1 For calls to numbers of type 090x and to short numbers under Articles 29–32 and 54 TSRO2, telecommunications service providers may only charge their customers the price agreed between the holder of the number and the provider operating the number for a call to the number and which is disclosed in accordance with Article 11a and 13a PIO3.
2 Telecommunications service providers who offer access to short numbers for SMS and MMS services (Art. 15a-15f TSRO2) shall enable their customers to bar access to all SMS and MMS services or only to services with erotic or pornographic content. Reception of the corresponding SMS and MMS services must also be barred.3
3 Telecommunications service providers shall enable their customers to bar outgoing calls to all value-added services in accordance with Article 35 paragraph 2 or only to those with erotic or pornographic content.
4 Customers must be able to activate and deactivate these call bars at any time, simply and free of charge. This does not apply to customers in accordance with Article 38 paragraph 4 third sentence and in accordance with Article 41.
5 Telecommunications service providers in accordance with paragraphs 1, 2 and 3 shall inform their customers of these call barring options on conclusion of the contract and thereafter at least once a year.
1 Telecommunications service providers shall bar access to the following services to customers or users under 16 years of age provided their age is known to the provider:
- value-added services with erotic or pornographic content (0906 numbers);
- SMS and MMS services with erotic or pornographic content provided via short numbers;
- value-added services with erotic or pornographic content which are offered neither via E.164 numbering plan addressing resources nor via SMS or MMS.
2 To determine whether it is appropriate to bar access, providers of mobile telecommunications services shall:
- record the age of the principal user, if he or she is less than 16 years of age, at the time of conclusion of the contract and the sale of new telecommunications terminal equipment;
- demand, in case of doubt, the production of a valid passport or identity card or another travel document recognised for entry into Switzerland.
1 OFCOM shall establish a dispute resolution service or commission a third party (the Agent) to establish one within 15 months of the entry into force of these provisions.
2 It may transfer the task of dispute resolution if the Agent:
- guarantees to comply with the applicable legislation;
- proves that it is able to finance the dispute resolution activity in the long term;
- undertakes to perform its duty independently, objectively, transparently and efficiently, and in particular ensures that the persons entrusted with the resolution of disputes are in possession of the necessary professional qualifications;
- guarantees the transparency of its activity to OFCOM and the public and in particular undertakes to publish an annual report on its activities.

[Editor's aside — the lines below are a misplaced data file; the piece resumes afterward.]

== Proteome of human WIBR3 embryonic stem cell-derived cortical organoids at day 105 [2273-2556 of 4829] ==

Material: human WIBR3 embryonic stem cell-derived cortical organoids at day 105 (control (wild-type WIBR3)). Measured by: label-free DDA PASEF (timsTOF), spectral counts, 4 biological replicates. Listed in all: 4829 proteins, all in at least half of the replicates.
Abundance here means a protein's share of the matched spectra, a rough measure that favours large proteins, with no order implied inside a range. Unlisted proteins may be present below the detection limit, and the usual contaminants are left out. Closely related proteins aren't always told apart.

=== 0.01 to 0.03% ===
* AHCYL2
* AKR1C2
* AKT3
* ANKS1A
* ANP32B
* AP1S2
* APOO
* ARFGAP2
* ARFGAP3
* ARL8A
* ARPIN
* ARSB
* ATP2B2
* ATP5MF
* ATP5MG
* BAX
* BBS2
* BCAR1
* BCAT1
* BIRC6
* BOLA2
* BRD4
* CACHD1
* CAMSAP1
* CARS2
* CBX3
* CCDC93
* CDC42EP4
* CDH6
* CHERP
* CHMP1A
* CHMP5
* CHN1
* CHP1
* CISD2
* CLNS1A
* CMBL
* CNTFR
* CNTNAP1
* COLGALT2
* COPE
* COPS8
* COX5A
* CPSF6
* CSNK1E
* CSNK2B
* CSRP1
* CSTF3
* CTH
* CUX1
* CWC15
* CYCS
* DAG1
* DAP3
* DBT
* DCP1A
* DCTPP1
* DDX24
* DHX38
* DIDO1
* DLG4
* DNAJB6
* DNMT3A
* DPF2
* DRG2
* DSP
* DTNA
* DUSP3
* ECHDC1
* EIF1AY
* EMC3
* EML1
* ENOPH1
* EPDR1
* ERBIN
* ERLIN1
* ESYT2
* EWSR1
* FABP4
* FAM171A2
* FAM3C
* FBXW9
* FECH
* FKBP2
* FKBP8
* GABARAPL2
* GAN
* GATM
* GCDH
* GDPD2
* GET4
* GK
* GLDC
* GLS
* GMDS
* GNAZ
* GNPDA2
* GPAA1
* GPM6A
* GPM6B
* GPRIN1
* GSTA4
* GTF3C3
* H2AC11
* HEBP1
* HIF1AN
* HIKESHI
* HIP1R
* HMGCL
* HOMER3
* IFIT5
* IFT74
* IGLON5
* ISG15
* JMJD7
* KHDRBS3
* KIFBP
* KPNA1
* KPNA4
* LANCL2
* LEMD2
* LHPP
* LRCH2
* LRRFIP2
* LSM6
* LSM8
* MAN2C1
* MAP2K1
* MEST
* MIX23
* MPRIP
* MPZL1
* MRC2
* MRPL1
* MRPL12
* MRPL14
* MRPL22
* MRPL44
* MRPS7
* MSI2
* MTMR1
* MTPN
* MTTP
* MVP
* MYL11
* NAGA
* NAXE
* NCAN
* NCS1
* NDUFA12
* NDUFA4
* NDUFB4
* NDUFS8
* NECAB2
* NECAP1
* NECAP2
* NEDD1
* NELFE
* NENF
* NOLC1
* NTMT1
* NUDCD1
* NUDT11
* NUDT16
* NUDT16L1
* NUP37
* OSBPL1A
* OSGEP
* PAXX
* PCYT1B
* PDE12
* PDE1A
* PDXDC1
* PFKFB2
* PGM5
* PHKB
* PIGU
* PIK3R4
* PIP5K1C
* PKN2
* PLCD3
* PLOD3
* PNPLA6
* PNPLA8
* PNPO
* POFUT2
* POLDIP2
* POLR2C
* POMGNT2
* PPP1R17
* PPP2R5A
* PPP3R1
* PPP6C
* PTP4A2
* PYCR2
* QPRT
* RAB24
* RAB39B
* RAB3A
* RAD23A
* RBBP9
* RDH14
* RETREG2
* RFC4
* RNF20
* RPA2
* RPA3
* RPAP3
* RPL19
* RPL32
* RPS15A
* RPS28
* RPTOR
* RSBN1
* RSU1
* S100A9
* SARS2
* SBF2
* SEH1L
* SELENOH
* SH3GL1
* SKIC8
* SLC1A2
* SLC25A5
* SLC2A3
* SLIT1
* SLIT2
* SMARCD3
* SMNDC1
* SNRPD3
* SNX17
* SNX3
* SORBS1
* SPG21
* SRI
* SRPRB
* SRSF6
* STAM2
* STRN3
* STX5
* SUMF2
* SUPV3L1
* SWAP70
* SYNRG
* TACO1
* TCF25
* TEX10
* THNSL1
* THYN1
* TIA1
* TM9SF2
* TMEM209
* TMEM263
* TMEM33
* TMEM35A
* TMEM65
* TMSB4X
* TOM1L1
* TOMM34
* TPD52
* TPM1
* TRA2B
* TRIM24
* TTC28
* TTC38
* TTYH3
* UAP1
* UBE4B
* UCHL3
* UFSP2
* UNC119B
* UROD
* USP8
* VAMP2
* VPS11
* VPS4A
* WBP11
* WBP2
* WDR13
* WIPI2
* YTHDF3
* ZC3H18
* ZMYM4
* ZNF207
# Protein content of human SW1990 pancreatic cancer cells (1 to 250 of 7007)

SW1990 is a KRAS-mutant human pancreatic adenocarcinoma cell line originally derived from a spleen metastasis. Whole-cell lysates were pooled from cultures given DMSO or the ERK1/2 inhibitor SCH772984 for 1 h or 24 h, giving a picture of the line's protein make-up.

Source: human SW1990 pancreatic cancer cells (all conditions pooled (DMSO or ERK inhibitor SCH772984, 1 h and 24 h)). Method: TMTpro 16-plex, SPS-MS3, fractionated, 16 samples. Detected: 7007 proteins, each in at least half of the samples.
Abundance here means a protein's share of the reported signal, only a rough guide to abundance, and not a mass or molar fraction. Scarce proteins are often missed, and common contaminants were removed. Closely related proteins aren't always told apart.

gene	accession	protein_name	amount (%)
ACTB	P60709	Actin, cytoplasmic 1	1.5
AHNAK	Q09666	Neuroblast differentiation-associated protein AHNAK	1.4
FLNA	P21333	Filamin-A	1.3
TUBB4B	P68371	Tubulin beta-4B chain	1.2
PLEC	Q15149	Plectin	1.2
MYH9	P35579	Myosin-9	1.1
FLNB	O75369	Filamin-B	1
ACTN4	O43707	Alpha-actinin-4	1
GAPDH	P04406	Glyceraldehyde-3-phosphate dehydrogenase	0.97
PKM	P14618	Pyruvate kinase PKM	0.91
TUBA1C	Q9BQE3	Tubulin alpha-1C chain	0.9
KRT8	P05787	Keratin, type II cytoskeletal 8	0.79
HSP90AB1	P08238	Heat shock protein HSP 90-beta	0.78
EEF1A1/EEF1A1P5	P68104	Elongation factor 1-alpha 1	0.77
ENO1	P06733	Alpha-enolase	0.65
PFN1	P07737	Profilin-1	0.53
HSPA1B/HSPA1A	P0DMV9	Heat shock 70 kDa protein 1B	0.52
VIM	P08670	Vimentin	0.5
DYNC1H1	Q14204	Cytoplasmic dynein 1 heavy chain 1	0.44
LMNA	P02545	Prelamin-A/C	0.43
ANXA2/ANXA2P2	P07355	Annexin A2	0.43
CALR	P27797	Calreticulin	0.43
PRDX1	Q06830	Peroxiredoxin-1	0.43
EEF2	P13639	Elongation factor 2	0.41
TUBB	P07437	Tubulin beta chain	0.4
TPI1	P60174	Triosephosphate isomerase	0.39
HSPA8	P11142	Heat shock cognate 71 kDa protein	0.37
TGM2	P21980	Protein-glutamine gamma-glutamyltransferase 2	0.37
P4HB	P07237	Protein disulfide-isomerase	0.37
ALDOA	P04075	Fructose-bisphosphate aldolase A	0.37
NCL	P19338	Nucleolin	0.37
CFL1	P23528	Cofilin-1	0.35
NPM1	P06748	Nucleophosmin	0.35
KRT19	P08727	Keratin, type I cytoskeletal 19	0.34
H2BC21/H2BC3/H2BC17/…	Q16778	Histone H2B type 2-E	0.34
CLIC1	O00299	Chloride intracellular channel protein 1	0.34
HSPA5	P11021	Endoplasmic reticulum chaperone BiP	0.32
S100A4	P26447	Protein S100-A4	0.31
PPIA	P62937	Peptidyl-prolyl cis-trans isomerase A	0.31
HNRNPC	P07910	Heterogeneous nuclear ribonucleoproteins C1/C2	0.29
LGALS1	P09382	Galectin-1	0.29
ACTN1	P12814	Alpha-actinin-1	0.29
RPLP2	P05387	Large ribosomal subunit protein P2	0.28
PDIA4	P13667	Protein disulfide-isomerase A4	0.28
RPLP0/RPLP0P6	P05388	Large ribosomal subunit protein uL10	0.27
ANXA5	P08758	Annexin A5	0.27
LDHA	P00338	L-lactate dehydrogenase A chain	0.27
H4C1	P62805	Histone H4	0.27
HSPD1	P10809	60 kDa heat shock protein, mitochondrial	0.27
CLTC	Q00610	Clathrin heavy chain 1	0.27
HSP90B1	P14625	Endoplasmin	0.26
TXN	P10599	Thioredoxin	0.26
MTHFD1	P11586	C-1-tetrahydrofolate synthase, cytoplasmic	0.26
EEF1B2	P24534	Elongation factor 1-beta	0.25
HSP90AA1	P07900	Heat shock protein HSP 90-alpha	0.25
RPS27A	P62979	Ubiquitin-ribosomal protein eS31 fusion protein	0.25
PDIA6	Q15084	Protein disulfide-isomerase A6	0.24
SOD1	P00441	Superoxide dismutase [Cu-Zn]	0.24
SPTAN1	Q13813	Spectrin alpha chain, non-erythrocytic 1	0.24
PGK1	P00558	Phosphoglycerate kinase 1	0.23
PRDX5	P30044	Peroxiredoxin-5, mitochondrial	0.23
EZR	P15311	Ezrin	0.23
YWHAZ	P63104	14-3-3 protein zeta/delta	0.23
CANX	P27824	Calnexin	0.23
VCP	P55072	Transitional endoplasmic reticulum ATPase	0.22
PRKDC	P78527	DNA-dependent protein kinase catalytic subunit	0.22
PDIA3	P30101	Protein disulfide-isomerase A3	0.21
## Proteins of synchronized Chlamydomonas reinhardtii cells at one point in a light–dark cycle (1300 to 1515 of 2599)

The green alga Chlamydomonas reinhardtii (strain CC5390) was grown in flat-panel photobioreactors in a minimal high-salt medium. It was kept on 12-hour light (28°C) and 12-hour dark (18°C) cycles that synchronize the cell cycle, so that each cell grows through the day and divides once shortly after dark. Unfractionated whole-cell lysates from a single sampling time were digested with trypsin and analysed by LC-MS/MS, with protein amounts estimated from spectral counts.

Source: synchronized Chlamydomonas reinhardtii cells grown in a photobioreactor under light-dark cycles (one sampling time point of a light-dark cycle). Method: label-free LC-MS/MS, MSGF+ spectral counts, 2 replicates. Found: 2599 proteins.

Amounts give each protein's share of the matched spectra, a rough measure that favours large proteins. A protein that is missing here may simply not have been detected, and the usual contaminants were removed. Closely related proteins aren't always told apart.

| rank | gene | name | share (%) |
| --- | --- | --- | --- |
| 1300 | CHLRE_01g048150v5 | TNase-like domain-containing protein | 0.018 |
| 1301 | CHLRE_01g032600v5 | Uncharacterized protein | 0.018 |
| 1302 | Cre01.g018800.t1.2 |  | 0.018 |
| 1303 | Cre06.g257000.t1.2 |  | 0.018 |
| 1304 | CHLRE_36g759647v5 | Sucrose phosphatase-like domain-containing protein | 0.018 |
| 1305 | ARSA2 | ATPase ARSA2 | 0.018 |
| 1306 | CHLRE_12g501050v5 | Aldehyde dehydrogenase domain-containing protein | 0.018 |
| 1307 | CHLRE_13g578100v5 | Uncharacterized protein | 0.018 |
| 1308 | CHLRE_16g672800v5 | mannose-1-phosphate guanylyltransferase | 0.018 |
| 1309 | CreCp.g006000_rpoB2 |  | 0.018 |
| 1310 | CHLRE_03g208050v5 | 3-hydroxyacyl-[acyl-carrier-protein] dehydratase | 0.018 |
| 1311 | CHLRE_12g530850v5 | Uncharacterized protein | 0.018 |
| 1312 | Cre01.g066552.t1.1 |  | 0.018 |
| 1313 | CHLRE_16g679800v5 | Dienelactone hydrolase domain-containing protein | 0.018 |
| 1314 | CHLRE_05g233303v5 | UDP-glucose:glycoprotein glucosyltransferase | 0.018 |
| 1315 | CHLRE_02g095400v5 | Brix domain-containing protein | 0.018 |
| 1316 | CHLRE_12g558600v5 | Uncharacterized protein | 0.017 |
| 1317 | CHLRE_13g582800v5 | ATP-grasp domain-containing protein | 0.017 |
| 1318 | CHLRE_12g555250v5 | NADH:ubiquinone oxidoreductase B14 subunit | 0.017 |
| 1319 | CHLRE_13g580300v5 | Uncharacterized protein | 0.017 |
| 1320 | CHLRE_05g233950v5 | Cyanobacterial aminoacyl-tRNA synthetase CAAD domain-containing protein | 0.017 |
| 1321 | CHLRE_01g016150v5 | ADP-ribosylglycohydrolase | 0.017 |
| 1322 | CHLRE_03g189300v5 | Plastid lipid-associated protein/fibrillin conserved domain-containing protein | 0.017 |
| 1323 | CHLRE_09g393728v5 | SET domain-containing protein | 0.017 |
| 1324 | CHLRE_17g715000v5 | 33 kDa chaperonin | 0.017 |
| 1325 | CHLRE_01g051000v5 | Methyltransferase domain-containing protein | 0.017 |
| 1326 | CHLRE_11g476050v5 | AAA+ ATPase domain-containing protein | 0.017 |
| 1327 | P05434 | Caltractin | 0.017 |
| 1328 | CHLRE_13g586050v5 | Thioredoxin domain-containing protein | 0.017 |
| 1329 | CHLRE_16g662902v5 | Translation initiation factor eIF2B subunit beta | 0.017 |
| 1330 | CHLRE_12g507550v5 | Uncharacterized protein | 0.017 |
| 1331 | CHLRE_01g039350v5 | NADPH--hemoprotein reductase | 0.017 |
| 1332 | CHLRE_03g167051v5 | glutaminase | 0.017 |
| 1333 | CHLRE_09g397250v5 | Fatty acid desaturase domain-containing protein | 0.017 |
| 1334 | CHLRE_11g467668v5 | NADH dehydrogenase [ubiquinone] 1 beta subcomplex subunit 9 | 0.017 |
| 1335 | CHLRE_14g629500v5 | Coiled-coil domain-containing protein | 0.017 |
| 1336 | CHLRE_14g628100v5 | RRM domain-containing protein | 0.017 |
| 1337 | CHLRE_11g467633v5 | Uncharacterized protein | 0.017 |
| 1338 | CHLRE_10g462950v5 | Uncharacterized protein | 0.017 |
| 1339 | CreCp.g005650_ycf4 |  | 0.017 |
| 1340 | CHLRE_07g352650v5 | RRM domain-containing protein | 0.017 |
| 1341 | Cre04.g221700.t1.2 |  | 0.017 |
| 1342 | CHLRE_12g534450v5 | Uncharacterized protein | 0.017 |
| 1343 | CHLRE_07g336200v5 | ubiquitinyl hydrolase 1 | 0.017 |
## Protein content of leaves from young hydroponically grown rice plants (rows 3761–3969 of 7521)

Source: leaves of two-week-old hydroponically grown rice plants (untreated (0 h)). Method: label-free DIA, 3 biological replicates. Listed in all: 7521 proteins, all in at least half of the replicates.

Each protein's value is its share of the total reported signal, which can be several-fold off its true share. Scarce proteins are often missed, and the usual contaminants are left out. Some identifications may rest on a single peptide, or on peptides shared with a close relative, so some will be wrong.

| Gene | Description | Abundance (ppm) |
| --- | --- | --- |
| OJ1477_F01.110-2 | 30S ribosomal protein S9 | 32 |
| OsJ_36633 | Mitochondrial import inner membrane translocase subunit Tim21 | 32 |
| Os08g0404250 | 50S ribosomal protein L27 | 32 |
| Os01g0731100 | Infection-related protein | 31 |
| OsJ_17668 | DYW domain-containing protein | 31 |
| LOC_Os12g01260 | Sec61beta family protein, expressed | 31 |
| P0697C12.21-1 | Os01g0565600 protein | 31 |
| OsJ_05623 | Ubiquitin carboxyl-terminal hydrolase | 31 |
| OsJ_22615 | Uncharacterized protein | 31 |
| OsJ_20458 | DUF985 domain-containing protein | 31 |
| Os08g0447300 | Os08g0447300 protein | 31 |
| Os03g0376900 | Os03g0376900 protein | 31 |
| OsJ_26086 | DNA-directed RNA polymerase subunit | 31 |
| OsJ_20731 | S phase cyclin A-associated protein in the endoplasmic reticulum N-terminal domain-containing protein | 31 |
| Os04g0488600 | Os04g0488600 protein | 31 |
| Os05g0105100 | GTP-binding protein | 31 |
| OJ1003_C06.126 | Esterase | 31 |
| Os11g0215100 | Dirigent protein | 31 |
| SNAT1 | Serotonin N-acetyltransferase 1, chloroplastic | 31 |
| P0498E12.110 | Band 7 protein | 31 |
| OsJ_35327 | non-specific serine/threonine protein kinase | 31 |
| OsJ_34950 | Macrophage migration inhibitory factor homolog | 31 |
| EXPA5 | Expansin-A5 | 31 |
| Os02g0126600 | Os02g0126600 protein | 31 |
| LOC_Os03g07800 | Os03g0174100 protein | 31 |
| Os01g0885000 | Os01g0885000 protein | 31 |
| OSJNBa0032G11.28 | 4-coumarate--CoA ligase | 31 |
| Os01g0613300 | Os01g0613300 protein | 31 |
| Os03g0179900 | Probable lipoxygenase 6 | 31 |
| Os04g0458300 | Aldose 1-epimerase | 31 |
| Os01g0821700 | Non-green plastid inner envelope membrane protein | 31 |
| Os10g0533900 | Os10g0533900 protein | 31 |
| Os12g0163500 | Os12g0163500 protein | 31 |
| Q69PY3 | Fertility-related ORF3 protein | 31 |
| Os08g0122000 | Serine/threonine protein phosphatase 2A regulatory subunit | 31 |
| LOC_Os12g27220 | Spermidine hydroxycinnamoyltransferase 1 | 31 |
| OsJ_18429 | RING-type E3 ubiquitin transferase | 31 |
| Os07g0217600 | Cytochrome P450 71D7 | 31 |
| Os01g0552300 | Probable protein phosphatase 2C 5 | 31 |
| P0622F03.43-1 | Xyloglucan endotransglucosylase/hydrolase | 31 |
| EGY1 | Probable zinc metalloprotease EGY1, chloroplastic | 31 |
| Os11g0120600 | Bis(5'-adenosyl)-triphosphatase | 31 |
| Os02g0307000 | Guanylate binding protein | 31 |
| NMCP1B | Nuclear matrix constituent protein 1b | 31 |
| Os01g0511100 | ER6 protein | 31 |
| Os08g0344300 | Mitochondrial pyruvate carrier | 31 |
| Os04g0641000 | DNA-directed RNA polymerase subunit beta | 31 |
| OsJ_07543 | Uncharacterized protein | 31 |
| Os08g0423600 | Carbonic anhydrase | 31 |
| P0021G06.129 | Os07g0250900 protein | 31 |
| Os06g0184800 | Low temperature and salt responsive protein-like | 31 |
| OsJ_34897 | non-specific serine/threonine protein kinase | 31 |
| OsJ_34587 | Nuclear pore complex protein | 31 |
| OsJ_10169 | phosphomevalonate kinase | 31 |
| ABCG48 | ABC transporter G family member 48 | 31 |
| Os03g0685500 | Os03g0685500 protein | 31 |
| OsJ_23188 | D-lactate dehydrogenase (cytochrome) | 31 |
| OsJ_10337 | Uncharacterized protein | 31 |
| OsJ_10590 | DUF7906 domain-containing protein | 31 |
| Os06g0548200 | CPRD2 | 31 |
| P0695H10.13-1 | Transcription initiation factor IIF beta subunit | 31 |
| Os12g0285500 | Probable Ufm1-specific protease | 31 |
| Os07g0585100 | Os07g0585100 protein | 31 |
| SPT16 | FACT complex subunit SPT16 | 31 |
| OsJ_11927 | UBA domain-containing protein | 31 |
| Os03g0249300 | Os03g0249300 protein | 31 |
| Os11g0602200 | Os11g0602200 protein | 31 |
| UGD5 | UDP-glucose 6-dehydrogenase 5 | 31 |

4 The transfer takes place in the form of a contract under administrative law.
5 OFCOM approves the appointment of the natural person responsible for the dispute resolution service.
1 The dispute resolution service is responsible for disputes in civil law between customers and their providers of telecommunications or value-added services.
2 It shall fulfil its dispute resolution mission independently, objectively, transparently and efficiently. It is not subject to any general or particular instruction regarding the resolution of disputes.
1 The dispute resolution service shall issue procedural rules.
2 The Agent shall submit its procedural rules and its rules on charges and amendments thereto to OFCOM for approval.
1 The dispute resolution service must be fair, expeditious and affordable for customers.
2 An application for resolution of a dispute is permitted only if:
- the party making the application has previously tried to reach an agreement with the other party to the dispute;
- it is submitted under the conditions laid down in the procedural rules of the dispute resolution service;
- it is not obviously abusive;
- no court or arbitration court is dealing with the matter.
3 The dispute resolution procedure is carried out in one of the Confederation’s official languages, at the choice of the customer.
4 The dispute resolution service may take all necessary measures to resolve the dispute that it is called upon to deal with. It shall make an appropriate proposal to resolve the dispute when the parties cannot agree on a solution by negotiation. It shall produce a report on the conduct of the resolution procedure, which is issued to the parties on request.
5 The dispute resolution procedure ends with the withdrawal of the application, agreement between the parties, the resolution proposal or the rejection of the application as clearly abusive.
1 The submission of an application for resolution of a dispute does not prevent a civil action.
2 The dispute resolution service shall terminate the procedure as soon as a court or arbitration court begins dealing with the matter.
1 Any provider of telecommunications or value-added services that is involved in a dispute resolution application must take part in the dispute resolution procedure. It shall comply with the dispute resolution service’s requests for information.
2 Providers of telecommunications or value-added services shall on request provide the dispute resolution service with the telecommunications traffic data necessary for resolution of the dispute and the other personal data of their customers provided they hold such data.
3 Providers of telecommunications services shall inform their customers of the existence of the dispute resolution service on every bill. For customers with a connection with prepayment for services, they shall do this each time the user account is charged. Each time information is provided it shall be pointed out that the dispute resolution service is also competent for disputes in the area of value-added services.1